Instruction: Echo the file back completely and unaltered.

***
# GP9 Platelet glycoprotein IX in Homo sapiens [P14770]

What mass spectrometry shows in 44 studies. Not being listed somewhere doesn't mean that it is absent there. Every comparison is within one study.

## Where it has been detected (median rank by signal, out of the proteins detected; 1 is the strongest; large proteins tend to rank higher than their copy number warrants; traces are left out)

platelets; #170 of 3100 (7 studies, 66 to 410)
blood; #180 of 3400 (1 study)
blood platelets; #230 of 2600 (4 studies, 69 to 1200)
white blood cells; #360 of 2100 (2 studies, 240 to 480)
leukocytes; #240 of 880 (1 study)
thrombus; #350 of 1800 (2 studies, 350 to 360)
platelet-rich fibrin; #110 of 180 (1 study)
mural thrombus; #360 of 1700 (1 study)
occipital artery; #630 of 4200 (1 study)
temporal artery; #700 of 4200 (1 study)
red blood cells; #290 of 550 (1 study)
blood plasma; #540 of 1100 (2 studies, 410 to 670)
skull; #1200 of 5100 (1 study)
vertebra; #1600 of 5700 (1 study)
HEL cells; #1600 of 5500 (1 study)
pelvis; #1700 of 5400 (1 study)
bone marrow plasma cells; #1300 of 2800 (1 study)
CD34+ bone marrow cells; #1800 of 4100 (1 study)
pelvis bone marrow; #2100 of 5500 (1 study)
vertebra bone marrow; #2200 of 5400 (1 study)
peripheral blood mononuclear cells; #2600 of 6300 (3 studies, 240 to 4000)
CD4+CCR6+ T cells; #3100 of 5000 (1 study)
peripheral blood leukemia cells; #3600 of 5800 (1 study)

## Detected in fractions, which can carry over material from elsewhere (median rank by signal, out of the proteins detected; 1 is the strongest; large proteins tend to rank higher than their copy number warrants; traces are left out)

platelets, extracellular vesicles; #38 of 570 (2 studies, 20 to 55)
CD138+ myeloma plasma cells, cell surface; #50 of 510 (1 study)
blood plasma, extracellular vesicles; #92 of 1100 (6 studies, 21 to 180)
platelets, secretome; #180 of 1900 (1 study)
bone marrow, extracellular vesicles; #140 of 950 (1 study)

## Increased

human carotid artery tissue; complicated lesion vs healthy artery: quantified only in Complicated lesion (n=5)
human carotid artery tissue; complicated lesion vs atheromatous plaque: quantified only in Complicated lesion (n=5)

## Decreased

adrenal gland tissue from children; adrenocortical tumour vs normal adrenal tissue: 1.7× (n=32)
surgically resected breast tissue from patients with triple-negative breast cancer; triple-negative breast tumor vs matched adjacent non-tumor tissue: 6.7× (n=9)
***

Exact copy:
# GP9 Platelet glycoprotein IX in Homo sapiens [P14770]

What mass spectrometry shows in 44 studies. Not being listed somewhere doesn't mean that it is absent there. Every comparison is within one study.

## Where it has been detected (median rank by signal, out of the proteins detected; 1 is the strongest; large proteins tend to rank higher than their copy number warrants; traces are left out)

platelets; #170 of 3100 (7 studies, 66 to 410)
blood; #180 of 3400 (1 study)
blood platelets; #230 of 2600 (4 studies, 69 to 1200)
white blood cells; #360 of 2100 (2 studies, 240 to 480)
leukocytes; #240 of 880 (1 study)
thrombus; #350 of 1800 (2 studies, 350 to 360)
platelet-rich fibrin; #110 of 180 (1 study)
mural thrombus; #360 of 1700 (1 study)
occipital artery; #630 of 4200 (1 study)
temporal artery; #700 of 4200 (1 study)
red blood cells; #290 of 550 (1 study)
blood plasma; #540 of 1100 (2 studies, 410 to 670)
skull; #1200 of 5100 (1 study)
vertebra; #1600 of 5700 (1 study)
HEL cells; #1600 of 5500 (1 study)
pelvis; #1700 of 5400 (1 study)
bone marrow plasma cells; #1300 of 2800 (1 study)
CD34+ bone marrow cells; #1800 of 4100 (1 study)
pelvis bone marrow; #2100 of 5500 (1 study)
vertebra bone marrow; #2200 of 5400 (1 study)
peripheral blood mononuclear cells; #2600 of 6300 (3 studies, 240 to 4000)
CD4+CCR6+ T cells; #3100 of 5000 (1 study)
peripheral blood leukemia cells; #3600 of 5800 (1 study)

## Detected in fractions, which can carry over material from elsewhere (median rank by signal, out of the proteins detected; 1 is the strongest; large proteins tend to rank higher than their copy number warrants; traces are left out)

platelets, extracellular vesicles; #38 of 570 (2 studies, 20 to 55)
CD138+ myeloma plasma cells, cell surface; #50 of 510 (1 study)
blood plasma, extracellular vesicles; #92 of 1100 (6 studies, 21 to 180)
platelets, secretome; #180 of 1900 (1 study)
bone marrow, extracellular vesicles; #140 of 950 (1 study)

## Increased

human carotid artery tissue; complicated lesion vs healthy artery: quantified only in Complicated lesion (n=5)
human carotid artery tissue; complicated lesion vs atheromatous plaque: quantified only in Complicated lesion (n=5)

## Decreased

adrenal gland tissue from children; adrenocortical tumour vs normal adrenal tissue: 1.7× (n=32)
surgically resected breast tissue from patients with triple-negative breast cancer; triple-negative breast tumor vs matched adjacent non-tumor tissue: 6.7× (n=9)